ERA advances Ranger rehabilitation

Aerial views of Jabiluka and Ranger Uranium Mine. Image: ERA

Energy Resources Australia (ERA) has updated its mine closure plan for the Ranger uranium mine in the Northern Territory with cultural guidance from the Mirrar Traditional Owners.

This comes after a stakeholder review ahead of the company’s requirements to cease activities at the site by January 2021.

ERA is scheduled to submit an application detailing the closure of pit 3 in November 2020, which requires Commonwealth Ministerial approval.

Ranger’s pit 1 rehabilitation has moved 13 million tonnes of bulk material complete the backfill of the pit ahead of revegetation.

Pit 1 seedlings planted were previously grown from seeds collected by Kakadu Native plants and sewed in 2019.

ERA chief executive Paul Arnold said the company has spent mover $642 million on rehabilitating the ranger site since 2012.

“ERA’s priority to care for country is demonstrated by our commitment to achieve best-in-class closure outcomes for the Ranger Mine,” he said.

“This has been shown through our progressive rehabilitation of Ranger and the completion of an entitlement offer earlier this year ensuring we have the funds to meet our rehabilitation obligations.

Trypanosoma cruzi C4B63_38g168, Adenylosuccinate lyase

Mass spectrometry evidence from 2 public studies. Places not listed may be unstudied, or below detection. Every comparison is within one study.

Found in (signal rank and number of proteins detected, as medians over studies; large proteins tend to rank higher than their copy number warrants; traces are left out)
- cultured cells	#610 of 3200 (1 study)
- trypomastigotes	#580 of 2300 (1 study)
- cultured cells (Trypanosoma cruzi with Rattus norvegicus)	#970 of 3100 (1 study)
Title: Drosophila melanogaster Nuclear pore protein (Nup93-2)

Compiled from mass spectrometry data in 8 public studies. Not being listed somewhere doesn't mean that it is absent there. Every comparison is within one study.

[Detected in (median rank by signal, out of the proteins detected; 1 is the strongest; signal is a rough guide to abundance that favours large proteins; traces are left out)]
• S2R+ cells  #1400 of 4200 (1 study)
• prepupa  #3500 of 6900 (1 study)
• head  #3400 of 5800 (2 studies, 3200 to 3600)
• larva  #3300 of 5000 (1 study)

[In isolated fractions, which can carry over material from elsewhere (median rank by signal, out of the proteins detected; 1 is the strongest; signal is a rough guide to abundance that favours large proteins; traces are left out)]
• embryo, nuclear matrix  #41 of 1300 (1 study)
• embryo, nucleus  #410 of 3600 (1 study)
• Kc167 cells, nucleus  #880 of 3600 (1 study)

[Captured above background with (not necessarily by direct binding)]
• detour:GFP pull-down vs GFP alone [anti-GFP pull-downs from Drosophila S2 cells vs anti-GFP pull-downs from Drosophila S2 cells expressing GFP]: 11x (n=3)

“Since 2012, ERA has spent more than $642 million on rehabilitation and water management at Ranger.

“The plan, which reflects the complexity of rehabilitating a site in this environmentally and culturally sensitive region, is comprehensive and achievable.

“It is based on long term research, expert studies, best practicable technology, cultural guidance from the Mirarr Traditional Owners and thorough stakeholder review.”

The Ranger mine closure  plan was first introduced in 2018, with the 2020 update reflecting new research and feedback.

“The plan takes into account feedback over the past year from the Gundjeihmi Aboriginal Corporation, the Northern Land Council, the Supervising Scientist Branch, and Northern Territory and Commonwealth regulatory agencies. My thanks to all of these organisations for their contributions” Arnold said.

The Ranger mine  is Australia’s longest continually operating uranium mine and  has been producing uranium oxide for more than 35 years.

Final rehabilitation of the Ranger mine  is expected in January 2026.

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